Messages From modelrailroadsofsoutherncalifornia

 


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#2651 Feb 6, 2009

This is a well-researched post about modeling cattle from my Railway

Bullshippers Group

( ---Links-Are-Forbidden--- ). The

author is well-known Santa Fe modeler Jared Harper.

If you are modeling an era before about 1972, then you may have a

reason to include livestock operations (cattle movements by rail,

packing plants, hide shipments) on your model railroad. Some of

these activities continued on a reduced scale after 1972 but the real

heydays were before then.

Bob Chaparro

Moderator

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Several years ago I did research on various model cattle available at

the time in HO scale. The Walthers cattle represent immature cattle

about 6-7 months old. If you catch them on sale the price per cow is

pretty good. I purchased a couple of hundred for about 10 cents each.

The Revell/Campbell cattle represent yearling Herefords or mature

Angus. The Life Like cattle are very nice and represent mature

Herefords, but are too large for Angus. I purchased two Life Like

stock pens, kept the cattle and got rid of the pens. As cattle go the

price per cow was not bad. The Musket Miniature calves are about the

only source for calves of any kind, but are kind of pricey in cast

metal. They also have some right-on Longhorns. Depending on when you

model Longhorns will fit. I model May 1943 and plan to have some

Longhorns in my stock pens. I got some OO scale dairy cattle made in

England. These cattle are painted as dairy cattle. The Model Scene

cattle can be repainted to represent mature Herefords, but are too

large for Angus. Cattle by Countryside models can represent Hereford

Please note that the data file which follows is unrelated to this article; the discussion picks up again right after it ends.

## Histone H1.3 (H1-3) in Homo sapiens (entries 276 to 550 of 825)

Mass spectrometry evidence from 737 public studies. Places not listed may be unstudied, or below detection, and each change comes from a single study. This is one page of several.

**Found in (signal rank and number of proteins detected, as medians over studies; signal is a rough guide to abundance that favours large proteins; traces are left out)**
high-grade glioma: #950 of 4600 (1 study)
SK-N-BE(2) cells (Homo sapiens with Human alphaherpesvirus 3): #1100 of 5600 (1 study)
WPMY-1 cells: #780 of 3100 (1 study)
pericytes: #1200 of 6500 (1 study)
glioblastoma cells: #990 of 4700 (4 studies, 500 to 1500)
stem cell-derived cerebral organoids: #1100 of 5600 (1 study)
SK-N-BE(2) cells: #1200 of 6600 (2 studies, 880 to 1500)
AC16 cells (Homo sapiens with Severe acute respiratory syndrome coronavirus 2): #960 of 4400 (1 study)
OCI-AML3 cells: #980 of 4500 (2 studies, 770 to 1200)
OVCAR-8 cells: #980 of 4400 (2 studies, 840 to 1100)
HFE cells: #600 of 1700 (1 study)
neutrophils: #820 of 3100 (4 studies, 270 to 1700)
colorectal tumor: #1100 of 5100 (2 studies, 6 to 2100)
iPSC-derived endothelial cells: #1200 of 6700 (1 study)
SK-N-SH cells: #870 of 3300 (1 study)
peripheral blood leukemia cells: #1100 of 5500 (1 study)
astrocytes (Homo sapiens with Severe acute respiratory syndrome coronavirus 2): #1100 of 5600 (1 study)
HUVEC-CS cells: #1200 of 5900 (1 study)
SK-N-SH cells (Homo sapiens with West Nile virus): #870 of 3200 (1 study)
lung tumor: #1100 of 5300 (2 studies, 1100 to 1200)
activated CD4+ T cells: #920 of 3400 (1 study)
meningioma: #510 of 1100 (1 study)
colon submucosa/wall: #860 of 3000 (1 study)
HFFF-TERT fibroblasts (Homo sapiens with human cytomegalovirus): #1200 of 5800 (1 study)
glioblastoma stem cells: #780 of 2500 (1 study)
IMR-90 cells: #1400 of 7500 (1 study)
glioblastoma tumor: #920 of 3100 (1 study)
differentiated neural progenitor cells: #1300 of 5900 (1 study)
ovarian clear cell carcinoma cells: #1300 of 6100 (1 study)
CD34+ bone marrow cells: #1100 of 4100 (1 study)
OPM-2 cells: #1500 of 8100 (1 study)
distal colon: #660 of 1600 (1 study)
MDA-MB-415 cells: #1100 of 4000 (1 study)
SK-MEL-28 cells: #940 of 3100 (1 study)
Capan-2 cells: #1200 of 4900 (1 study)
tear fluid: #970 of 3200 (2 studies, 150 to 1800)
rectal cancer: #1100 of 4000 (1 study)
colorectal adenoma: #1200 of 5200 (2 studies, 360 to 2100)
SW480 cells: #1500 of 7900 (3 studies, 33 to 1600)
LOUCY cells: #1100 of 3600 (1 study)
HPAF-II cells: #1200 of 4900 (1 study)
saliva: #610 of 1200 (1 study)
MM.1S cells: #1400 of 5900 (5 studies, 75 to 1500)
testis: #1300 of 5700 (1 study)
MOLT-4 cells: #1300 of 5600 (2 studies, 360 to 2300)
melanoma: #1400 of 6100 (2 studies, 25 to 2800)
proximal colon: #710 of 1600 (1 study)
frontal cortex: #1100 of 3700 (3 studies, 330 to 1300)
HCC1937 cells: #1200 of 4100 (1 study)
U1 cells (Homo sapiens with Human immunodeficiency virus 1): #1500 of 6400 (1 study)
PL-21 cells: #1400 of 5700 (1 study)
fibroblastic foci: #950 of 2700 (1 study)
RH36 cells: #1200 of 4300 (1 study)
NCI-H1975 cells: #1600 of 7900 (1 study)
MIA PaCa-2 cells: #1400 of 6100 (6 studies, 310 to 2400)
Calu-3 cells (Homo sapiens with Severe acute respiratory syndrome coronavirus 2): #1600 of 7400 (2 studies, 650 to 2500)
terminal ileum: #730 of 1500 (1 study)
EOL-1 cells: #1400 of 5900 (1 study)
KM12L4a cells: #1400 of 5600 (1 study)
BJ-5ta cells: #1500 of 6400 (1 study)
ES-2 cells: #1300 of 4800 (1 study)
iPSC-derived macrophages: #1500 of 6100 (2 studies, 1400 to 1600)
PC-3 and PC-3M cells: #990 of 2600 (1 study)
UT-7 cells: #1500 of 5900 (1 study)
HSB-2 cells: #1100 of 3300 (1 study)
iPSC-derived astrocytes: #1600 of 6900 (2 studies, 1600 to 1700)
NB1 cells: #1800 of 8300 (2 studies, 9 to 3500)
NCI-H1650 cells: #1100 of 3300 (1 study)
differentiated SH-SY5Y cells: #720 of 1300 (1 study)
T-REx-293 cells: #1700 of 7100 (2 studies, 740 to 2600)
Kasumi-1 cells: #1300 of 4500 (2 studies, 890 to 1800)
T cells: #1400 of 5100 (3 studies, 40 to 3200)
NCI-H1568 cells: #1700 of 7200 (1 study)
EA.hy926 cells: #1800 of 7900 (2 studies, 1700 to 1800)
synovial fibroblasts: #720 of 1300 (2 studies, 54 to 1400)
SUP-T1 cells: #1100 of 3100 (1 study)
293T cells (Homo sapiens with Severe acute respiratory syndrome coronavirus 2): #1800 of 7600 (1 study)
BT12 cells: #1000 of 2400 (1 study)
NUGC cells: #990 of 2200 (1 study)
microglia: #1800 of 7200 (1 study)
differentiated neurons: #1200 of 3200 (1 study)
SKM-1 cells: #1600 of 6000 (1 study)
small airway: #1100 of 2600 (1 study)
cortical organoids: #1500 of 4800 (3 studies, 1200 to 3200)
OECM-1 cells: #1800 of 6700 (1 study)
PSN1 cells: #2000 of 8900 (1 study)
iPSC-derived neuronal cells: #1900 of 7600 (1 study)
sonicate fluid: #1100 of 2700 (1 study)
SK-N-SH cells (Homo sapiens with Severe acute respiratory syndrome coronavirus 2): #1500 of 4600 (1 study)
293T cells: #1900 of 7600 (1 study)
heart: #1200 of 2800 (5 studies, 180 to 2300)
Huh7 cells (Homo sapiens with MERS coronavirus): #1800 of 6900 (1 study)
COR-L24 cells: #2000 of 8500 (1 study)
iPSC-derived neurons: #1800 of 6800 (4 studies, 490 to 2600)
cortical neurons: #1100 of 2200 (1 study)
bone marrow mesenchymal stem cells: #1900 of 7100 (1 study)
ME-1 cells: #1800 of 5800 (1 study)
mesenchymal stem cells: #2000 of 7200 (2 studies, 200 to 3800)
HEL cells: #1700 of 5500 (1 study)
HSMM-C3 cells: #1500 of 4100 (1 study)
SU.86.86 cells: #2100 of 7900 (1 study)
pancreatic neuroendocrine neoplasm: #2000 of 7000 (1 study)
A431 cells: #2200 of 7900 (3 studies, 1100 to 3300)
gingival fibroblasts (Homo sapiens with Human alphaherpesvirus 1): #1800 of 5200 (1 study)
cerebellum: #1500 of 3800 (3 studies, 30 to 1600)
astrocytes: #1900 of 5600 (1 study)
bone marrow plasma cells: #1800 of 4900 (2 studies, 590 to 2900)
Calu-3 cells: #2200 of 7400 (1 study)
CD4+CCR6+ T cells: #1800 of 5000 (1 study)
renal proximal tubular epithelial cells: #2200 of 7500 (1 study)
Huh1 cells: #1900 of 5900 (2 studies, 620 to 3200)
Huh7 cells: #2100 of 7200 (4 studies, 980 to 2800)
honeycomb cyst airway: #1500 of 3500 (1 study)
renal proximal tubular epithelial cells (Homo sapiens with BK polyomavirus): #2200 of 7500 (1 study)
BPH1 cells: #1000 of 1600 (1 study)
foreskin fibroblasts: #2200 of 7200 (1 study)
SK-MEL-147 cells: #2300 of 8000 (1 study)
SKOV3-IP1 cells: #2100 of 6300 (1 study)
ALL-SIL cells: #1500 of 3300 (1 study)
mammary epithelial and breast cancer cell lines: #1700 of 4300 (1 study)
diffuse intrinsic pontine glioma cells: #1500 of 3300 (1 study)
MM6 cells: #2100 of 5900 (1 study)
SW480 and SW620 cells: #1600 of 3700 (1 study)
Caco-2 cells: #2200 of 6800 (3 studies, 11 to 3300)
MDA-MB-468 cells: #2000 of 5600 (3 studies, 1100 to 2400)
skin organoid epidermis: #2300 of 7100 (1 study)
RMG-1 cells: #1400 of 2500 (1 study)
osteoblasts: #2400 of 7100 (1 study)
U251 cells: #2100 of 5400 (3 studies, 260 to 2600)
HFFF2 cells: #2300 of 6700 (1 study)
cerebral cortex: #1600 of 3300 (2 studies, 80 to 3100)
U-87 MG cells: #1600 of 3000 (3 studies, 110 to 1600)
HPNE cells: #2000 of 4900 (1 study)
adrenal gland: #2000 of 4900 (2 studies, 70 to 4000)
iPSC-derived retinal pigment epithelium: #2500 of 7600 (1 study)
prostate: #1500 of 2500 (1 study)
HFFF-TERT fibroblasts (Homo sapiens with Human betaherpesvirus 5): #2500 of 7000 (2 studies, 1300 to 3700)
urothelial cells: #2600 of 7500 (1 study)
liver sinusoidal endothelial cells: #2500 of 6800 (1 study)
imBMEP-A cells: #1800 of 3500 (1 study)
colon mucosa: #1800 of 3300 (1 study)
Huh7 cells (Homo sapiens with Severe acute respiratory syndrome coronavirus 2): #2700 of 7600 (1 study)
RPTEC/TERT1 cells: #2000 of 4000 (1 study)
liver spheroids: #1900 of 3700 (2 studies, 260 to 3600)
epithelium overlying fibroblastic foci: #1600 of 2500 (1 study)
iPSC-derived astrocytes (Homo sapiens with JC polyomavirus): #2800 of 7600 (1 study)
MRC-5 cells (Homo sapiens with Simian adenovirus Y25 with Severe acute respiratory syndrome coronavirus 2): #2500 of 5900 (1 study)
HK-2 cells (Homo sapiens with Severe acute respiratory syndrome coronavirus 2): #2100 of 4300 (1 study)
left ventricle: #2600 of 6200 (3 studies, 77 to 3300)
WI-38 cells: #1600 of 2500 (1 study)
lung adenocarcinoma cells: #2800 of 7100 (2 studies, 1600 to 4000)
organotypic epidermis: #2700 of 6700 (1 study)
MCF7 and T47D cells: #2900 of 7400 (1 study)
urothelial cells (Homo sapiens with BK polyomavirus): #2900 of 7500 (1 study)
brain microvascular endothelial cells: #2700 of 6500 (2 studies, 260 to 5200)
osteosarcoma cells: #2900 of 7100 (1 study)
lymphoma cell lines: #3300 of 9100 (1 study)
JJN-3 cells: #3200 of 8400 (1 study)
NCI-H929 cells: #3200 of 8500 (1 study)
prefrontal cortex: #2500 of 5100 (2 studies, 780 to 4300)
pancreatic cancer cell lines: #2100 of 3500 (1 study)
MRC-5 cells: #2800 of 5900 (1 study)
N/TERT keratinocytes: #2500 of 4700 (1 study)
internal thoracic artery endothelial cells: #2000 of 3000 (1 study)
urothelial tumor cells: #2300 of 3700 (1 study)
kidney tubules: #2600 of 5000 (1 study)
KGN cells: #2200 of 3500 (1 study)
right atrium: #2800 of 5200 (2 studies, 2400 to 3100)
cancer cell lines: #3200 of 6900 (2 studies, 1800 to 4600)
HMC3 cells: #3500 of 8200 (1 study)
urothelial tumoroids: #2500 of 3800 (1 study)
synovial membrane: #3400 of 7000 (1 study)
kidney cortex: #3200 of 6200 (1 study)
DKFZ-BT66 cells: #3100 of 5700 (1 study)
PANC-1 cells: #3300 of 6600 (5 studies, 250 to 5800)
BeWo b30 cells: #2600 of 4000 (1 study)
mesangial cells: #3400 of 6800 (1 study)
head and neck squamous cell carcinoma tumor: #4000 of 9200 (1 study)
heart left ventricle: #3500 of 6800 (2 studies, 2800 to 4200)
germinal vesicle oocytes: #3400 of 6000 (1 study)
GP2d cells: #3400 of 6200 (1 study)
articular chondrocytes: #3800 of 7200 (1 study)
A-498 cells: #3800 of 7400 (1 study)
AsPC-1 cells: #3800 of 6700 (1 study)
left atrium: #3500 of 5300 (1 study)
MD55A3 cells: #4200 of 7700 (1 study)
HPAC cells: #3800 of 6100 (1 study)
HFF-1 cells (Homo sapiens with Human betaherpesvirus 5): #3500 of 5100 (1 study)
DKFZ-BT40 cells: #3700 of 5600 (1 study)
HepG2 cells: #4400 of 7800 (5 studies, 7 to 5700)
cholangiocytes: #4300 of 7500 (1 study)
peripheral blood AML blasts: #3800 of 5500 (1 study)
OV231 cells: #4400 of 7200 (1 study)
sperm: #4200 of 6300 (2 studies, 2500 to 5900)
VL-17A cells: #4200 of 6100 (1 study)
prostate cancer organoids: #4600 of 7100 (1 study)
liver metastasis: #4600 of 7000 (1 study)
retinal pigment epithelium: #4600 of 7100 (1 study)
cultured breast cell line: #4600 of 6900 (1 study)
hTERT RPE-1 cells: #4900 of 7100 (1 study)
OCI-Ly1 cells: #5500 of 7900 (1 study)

males, but are too tall for Hereford females and are way too tall for

Angus. I have purchased some N scale and Z scale cattle to do forced

perspective in some pastures.

Jared Harper

Athens, GA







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#2652 Feb 7, 2009

Just wanted to say how much I enjoy being a memberof this group. Thank you everyone, very much, for all that you share withus!

Rex Miller

----- Original Message -----From:BobChaparroTo: Model_Railroads_Of_Southern_California@yahoogroups.comSent: Friday, February 06, 2009 2:28PMSubject:[Model_Railroads_Of_Southern_California] Modeling CattleThis is a well-researched post about modeling cattle from my Railway

Bullshippers Group( ---Links-Are-Forbidden--- yahoo.com/ group/Railway_ Bull_Shippers_ Group/). The author is well-known Santa Fe modeler Jared Harper.

If youare modeling an era before about 1972, then you may have a reason toinclude livestock operations (cattle movements by rail, packing plants,hide shipments) on your model railroad. Some of these activities continuedon a reduced scale after 1972 but the real heydays were beforethen.

BobChaparroModerator============ ========= ========= =Severalyears ago I did research on various model cattle available atthe time inHO scale. The Walthers cattle represent immature cattleabout 6-7 monthsold. If you catch them on sale the price per cow ispretty good. Ipurchased a couple of hundred for about 10 cents each.The Revell/Campbellcattle represent yearling Herefords or matureAngus. The Life Like cattleare very nice and represent matureHerefords, but are too large for Angus.I purchased two Life Likestock pens, kept the cattle and got rid of thepens. As cattle go theprice per cow was not bad. The Musket Miniaturecalves are about theonly source for calves of any kind, but are kind ofpricey in castmetal. They also have some right-on Longhorns. Depending onwhen youmodel Longhorns will fit. I model May 1943 and plan to havesomeLonghorns in my stock pens. I got some OO scale dairy cattle madeinEngland. These cattle are painted as dairy cattle. The ModelScenecattle can be repainted to represent mature Herefords, but aretoolarge for Angus. Cattle by Countryside models can representHerefordmales, but are too tall for Hereford females and are way too tallforAngus. I have purchased some N scale and Z scale cattle to doforcedperspective in some pastures.Jared HarperAthens,GA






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